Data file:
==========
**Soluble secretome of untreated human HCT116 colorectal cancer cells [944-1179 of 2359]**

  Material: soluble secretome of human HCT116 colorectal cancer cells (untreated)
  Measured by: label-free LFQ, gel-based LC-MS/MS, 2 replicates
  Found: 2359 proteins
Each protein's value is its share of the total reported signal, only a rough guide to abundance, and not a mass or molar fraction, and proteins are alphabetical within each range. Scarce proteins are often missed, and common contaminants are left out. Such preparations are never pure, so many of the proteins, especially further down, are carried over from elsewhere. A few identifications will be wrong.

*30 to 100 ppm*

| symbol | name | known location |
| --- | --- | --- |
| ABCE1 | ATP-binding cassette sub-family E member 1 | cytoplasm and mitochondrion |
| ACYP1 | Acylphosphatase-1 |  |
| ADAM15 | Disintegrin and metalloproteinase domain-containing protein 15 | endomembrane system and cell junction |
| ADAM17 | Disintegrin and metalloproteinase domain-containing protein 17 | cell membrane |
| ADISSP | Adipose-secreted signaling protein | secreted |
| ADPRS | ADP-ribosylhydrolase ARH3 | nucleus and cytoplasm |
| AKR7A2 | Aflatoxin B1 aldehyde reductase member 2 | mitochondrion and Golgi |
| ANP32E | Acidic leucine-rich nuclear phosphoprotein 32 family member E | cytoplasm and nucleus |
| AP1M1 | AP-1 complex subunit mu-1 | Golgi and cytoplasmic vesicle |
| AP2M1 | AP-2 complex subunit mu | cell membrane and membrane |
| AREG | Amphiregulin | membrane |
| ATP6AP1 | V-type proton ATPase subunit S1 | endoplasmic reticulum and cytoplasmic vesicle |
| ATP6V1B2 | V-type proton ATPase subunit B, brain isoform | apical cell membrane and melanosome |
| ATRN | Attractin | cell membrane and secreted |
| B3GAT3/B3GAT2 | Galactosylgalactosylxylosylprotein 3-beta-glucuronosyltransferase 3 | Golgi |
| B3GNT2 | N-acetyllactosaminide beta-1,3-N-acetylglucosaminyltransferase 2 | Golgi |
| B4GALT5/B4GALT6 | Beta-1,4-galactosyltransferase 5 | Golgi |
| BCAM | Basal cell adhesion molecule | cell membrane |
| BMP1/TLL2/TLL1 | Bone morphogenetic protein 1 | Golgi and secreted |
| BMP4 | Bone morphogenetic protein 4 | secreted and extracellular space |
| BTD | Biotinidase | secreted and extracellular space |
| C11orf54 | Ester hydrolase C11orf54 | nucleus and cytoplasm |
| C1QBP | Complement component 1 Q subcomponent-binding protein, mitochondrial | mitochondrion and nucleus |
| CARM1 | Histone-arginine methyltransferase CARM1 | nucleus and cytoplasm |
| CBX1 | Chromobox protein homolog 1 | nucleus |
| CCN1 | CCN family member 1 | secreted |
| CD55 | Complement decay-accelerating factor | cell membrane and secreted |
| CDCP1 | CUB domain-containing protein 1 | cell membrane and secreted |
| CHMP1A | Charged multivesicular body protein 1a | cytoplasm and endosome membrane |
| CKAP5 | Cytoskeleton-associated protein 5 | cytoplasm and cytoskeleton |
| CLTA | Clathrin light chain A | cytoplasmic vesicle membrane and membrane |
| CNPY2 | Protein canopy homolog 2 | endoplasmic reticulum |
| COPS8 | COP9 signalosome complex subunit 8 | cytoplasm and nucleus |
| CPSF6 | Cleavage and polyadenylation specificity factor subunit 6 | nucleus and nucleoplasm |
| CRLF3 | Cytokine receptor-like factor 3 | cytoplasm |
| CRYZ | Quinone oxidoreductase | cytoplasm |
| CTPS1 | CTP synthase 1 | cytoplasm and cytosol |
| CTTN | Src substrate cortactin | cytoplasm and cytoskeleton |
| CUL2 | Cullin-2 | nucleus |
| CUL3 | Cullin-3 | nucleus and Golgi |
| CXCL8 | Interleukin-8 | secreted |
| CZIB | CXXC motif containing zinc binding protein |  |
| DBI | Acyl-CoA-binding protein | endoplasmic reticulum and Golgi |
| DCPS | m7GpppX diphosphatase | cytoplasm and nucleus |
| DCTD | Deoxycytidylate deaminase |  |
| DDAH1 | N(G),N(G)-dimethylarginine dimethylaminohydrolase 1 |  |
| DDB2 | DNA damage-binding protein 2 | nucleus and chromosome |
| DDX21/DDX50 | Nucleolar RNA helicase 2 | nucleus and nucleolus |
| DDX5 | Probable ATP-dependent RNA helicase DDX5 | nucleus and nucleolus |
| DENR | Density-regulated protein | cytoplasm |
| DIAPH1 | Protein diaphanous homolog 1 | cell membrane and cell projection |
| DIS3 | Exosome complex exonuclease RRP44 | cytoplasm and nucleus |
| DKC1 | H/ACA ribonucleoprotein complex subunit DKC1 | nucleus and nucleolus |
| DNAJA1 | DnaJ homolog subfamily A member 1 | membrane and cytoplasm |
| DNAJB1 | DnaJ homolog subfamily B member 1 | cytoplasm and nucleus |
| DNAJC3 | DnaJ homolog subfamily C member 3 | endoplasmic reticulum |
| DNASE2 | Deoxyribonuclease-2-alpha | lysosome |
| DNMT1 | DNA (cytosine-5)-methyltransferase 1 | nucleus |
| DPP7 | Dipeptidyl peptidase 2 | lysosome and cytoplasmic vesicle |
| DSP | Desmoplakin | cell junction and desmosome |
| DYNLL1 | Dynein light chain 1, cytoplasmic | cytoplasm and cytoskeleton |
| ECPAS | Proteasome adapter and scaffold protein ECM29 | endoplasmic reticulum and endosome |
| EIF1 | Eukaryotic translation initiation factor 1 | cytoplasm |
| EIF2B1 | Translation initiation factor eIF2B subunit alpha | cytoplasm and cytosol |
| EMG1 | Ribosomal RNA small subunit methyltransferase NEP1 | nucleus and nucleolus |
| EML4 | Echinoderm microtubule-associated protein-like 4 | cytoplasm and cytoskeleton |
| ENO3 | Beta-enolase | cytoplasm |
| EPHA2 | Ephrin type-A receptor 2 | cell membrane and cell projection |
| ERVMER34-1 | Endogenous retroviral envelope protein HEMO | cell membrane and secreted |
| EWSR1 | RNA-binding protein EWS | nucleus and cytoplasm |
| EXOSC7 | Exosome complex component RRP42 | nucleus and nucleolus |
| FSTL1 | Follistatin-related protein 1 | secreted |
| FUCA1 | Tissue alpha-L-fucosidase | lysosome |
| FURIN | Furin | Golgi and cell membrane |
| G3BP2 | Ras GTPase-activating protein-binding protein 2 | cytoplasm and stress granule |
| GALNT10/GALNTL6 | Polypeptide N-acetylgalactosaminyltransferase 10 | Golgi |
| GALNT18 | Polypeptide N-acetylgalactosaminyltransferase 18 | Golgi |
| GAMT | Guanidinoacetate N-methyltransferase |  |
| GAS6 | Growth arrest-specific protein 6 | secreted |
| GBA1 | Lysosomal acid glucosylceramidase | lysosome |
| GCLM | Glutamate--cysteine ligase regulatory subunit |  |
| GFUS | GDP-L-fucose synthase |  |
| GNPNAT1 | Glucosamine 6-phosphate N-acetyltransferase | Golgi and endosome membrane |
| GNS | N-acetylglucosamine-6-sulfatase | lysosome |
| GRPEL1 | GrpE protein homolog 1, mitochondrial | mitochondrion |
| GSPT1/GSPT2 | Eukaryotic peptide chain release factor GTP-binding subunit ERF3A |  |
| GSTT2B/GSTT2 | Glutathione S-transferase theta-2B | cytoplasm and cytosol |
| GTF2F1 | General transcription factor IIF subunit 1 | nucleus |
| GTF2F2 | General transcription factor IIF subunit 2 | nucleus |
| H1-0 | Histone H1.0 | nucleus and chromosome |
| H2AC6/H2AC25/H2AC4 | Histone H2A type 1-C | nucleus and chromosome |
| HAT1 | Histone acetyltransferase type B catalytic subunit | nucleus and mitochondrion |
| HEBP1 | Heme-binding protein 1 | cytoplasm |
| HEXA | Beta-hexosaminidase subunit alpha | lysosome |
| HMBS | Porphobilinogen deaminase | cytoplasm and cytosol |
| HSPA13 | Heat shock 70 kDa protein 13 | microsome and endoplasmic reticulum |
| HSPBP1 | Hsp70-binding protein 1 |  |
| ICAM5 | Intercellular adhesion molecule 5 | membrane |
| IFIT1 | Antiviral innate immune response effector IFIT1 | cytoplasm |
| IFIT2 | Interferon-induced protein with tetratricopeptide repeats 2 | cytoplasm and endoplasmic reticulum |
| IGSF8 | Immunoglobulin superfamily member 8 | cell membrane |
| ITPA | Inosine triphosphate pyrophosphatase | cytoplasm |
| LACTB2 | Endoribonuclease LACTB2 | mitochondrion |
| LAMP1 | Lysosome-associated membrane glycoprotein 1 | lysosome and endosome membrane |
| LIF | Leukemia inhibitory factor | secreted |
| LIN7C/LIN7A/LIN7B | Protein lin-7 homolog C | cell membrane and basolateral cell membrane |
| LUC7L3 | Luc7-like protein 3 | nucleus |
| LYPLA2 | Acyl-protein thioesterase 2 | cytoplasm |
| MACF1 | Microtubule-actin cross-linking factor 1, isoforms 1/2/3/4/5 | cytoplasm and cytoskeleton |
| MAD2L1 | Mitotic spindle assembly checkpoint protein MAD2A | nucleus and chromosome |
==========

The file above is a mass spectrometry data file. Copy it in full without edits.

**Soluble secretome of untreated human HCT116 colorectal cancer cells [944-1179 of 2359]**

  Material: soluble secretome of human HCT116 colorectal cancer cells (untreated)
  Measured by: label-free LFQ, gel-based LC-MS/MS, 2 replicates
  Found: 2359 proteins
Each protein's value is its share of the total reported signal, only a rough guide to abundance, and not a mass or molar fraction, and proteins are alphabetical within each range. Scarce proteins are often missed, and common contaminants are left out. Such preparations are never pure, so many of the proteins, especially further down, are carried over from elsewhere. A few identifications will be wrong.

*30 to 100 ppm*

| symbol | name | known location |
| --- | --- | --- |
| ABCE1 | ATP-binding cassette sub-family E member 1 | cytoplasm and mitochondrion |
| ACYP1 | Acylphosphatase-1 |  |
| ADAM15 | Disintegrin and metalloproteinase domain-containing protein 15 | endomembrane system and cell junction |
| ADAM17 | Disintegrin and metalloproteinase domain-containing protein 17 | cell membrane |
| ADISSP | Adipose-secreted signaling protein | secreted |
| ADPRS | ADP-ribosylhydrolase ARH3 | nucleus and cytoplasm |
| AKR7A2 | Aflatoxin B1 aldehyde reductase member 2 | mitochondrion and Golgi |
| ANP32E | Acidic leucine-rich nuclear phosphoprotein 32 family member E | cytoplasm and nucleus |
| AP1M1 | AP-1 complex subunit mu-1 | Golgi and cytoplasmic vesicle |
| AP2M1 | AP-2 complex subunit mu | cell membrane and membrane |
| AREG | Amphiregulin | membrane |
| ATP6AP1 | V-type proton ATPase subunit S1 | endoplasmic reticulum and cytoplasmic vesicle |
| ATP6V1B2 | V-type proton ATPase subunit B, brain isoform | apical cell membrane and melanosome |
| ATRN | Attractin | cell membrane and secreted |
| B3GAT3/B3GAT2 | Galactosylgalactosylxylosylprotein 3-beta-glucuronosyltransferase 3 | Golgi |
| B3GNT2 | N-acetyllactosaminide beta-1,3-N-acetylglucosaminyltransferase 2 | Golgi |
| B4GALT5/B4GALT6 | Beta-1,4-galactosyltransferase 5 | Golgi |
| BCAM | Basal cell adhesion molecule | cell membrane |
| BMP1/TLL2/TLL1 | Bone morphogenetic protein 1 | Golgi and secreted |
| BMP4 | Bone morphogenetic protein 4 | secreted and extracellular space |
| BTD | Biotinidase | secreted and extracellular space |
| C11orf54 | Ester hydrolase C11orf54 | nucleus and cytoplasm |
| C1QBP | Complement component 1 Q subcomponent-binding protein, mitochondrial | mitochondrion and nucleus |
| CARM1 | Histone-arginine methyltransferase CARM1 | nucleus and cytoplasm |
| CBX1 | Chromobox protein homolog 1 | nucleus |
| CCN1 | CCN family member 1 | secreted |
| CD55 | Complement decay-accelerating factor | cell membrane and secreted |
| CDCP1 | CUB domain-containing protein 1 | cell membrane and secreted |
| CHMP1A | Charged multivesicular body protein 1a | cytoplasm and endosome membrane |
| CKAP5 | Cytoskeleton-associated protein 5 | cytoplasm and cytoskeleton |
| CLTA | Clathrin light chain A | cytoplasmic vesicle membrane and membrane |
| CNPY2 | Protein canopy homolog 2 | endoplasmic reticulum |
| COPS8 | COP9 signalosome complex subunit 8 | cytoplasm and nucleus |
| CPSF6 | Cleavage and polyadenylation specificity factor subunit 6 | nucleus and nucleoplasm |
| CRLF3 | Cytokine receptor-like factor 3 | cytoplasm |
| CRYZ | Quinone oxidoreductase | cytoplasm |
| CTPS1 | CTP synthase 1 | cytoplasm and cytosol |
| CTTN | Src substrate cortactin | cytoplasm and cytoskeleton |
| CUL2 | Cullin-2 | nucleus |
| CUL3 | Cullin-3 | nucleus and Golgi |
| CXCL8 | Interleukin-8 | secreted |
| CZIB | CXXC motif containing zinc binding protein |  |
| DBI | Acyl-CoA-binding protein | endoplasmic reticulum and Golgi |
| DCPS | m7GpppX diphosphatase | cytoplasm and nucleus |
| DCTD | Deoxycytidylate deaminase |  |
| DDAH1 | N(G),N(G)-dimethylarginine dimethylaminohydrolase 1 |  |
| DDB2 | DNA damage-binding protein 2 | nucleus and chromosome |
| DDX21/DDX50 | Nucleolar RNA helicase 2 | nucleus and nucleolus |
| DDX5 | Probable ATP-dependent RNA helicase DDX5 | nucleus and nucleolus |
| DENR | Density-regulated protein | cytoplasm |
| DIAPH1 | Protein diaphanous homolog 1 | cell membrane and cell projection |
| DIS3 | Exosome complex exonuclease RRP44 | cytoplasm and nucleus |
| DKC1 | H/ACA ribonucleoprotein complex subunit DKC1 | nucleus and nucleolus |
| DNAJA1 | DnaJ homolog subfamily A member 1 | membrane and cytoplasm |
| DNAJB1 | DnaJ homolog subfamily B member 1 | cytoplasm and nucleus |
| DNAJC3 | DnaJ homolog subfamily C member 3 | endoplasmic reticulum |
| DNASE2 | Deoxyribonuclease-2-alpha | lysosome |
| DNMT1 | DNA (cytosine-5)-methyltransferase 1 | nucleus |
| DPP7 | Dipeptidyl peptidase 2 | lysosome and cytoplasmic vesicle |
| DSP | Desmoplakin | cell junction and desmosome |
| DYNLL1 | Dynein light chain 1, cytoplasmic | cytoplasm and cytoskeleton |
| ECPAS | Proteasome adapter and scaffold protein ECM29 | endoplasmic reticulum and endosome |
| EIF1 | Eukaryotic translation initiation factor 1 | cytoplasm |
| EIF2B1 | Translation initiation factor eIF2B subunit alpha | cytoplasm and cytosol |
| EMG1 | Ribosomal RNA small subunit methyltransferase NEP1 | nucleus and nucleolus |
| EML4 | Echinoderm microtubule-associated protein-like 4 | cytoplasm and cytoskeleton |
| ENO3 | Beta-enolase | cytoplasm |
| EPHA2 | Ephrin type-A receptor 2 | cell membrane and cell projection |
| ERVMER34-1 | Endogenous retroviral envelope protein HEMO | cell membrane and secreted |
| EWSR1 | RNA-binding protein EWS | nucleus and cytoplasm |
| EXOSC7 | Exosome complex component RRP42 | nucleus and nucleolus |
| FSTL1 | Follistatin-related protein 1 | secreted |
| FUCA1 | Tissue alpha-L-fucosidase | lysosome |
| FURIN | Furin | Golgi and cell membrane |
| G3BP2 | Ras GTPase-activating protein-binding protein 2 | cytoplasm and stress granule |
| GALNT10/GALNTL6 | Polypeptide N-acetylgalactosaminyltransferase 10 | Golgi |
| GALNT18 | Polypeptide N-acetylgalactosaminyltransferase 18 | Golgi |
| GAMT | Guanidinoacetate N-methyltransferase |  |
| GAS6 | Growth arrest-specific protein 6 | secreted |
| GBA1 | Lysosomal acid glucosylceramidase | lysosome |
| GCLM | Glutamate--cysteine ligase regulatory subunit |  |
| GFUS | GDP-L-fucose synthase |  |
| GNPNAT1 | Glucosamine 6-phosphate N-acetyltransferase | Golgi and endosome membrane |
| GNS | N-acetylglucosamine-6-sulfatase | lysosome |
| GRPEL1 | GrpE protein homolog 1, mitochondrial | mitochondrion |
| GSPT1/GSPT2 | Eukaryotic peptide chain release factor GTP-binding subunit ERF3A |  |
| GSTT2B/GSTT2 | Glutathione S-transferase theta-2B | cytoplasm and cytosol |
| GTF2F1 | General transcription factor IIF subunit 1 | nucleus |
| GTF2F2 | General transcription factor IIF subunit 2 | nucleus |
| H1-0 | Histone H1.0 | nucleus and chromosome |
| H2AC6/H2AC25/H2AC4 | Histone H2A type 1-C | nucleus and chromosome |
| HAT1 | Histone acetyltransferase type B catalytic subunit | nucleus and mitochondrion |
| HEBP1 | Heme-binding protein 1 | cytoplasm |
| HEXA | Beta-hexosaminidase subunit alpha | lysosome |
| HMBS | Porphobilinogen deaminase | cytoplasm and cytosol |
| HSPA13 | Heat shock 70 kDa protein 13 | microsome and endoplasmic reticulum |
| HSPBP1 | Hsp70-binding protein 1 |  |
| ICAM5 | Intercellular adhesion molecule 5 | membrane |
| IFIT1 | Antiviral innate immune response effector IFIT1 | cytoplasm |
| IFIT2 | Interferon-induced protein with tetratricopeptide repeats 2 | cytoplasm and endoplasmic reticulum |
| IGSF8 | Immunoglobulin superfamily member 8 | cell membrane |
| ITPA | Inosine triphosphate pyrophosphatase | cytoplasm |
| LACTB2 | Endoribonuclease LACTB2 | mitochondrion |
| LAMP1 | Lysosome-associated membrane glycoprotein 1 | lysosome and endosome membrane |
| LIF | Leukemia inhibitory factor | secreted |
| LIN7C/LIN7A/LIN7B | Protein lin-7 homolog C | cell membrane and basolateral cell membrane |
| LUC7L3 | Luc7-like protein 3 | nucleus |
| LYPLA2 | Acyl-protein thioesterase 2 | cytoplasm |
| MACF1 | Microtubule-actin cross-linking factor 1, isoforms 1/2/3/4/5 | cytoplasm and cytoskeleton |
| MAD2L1 | Mitotic spindle assembly checkpoint protein MAD2A | nucleus and chromosome |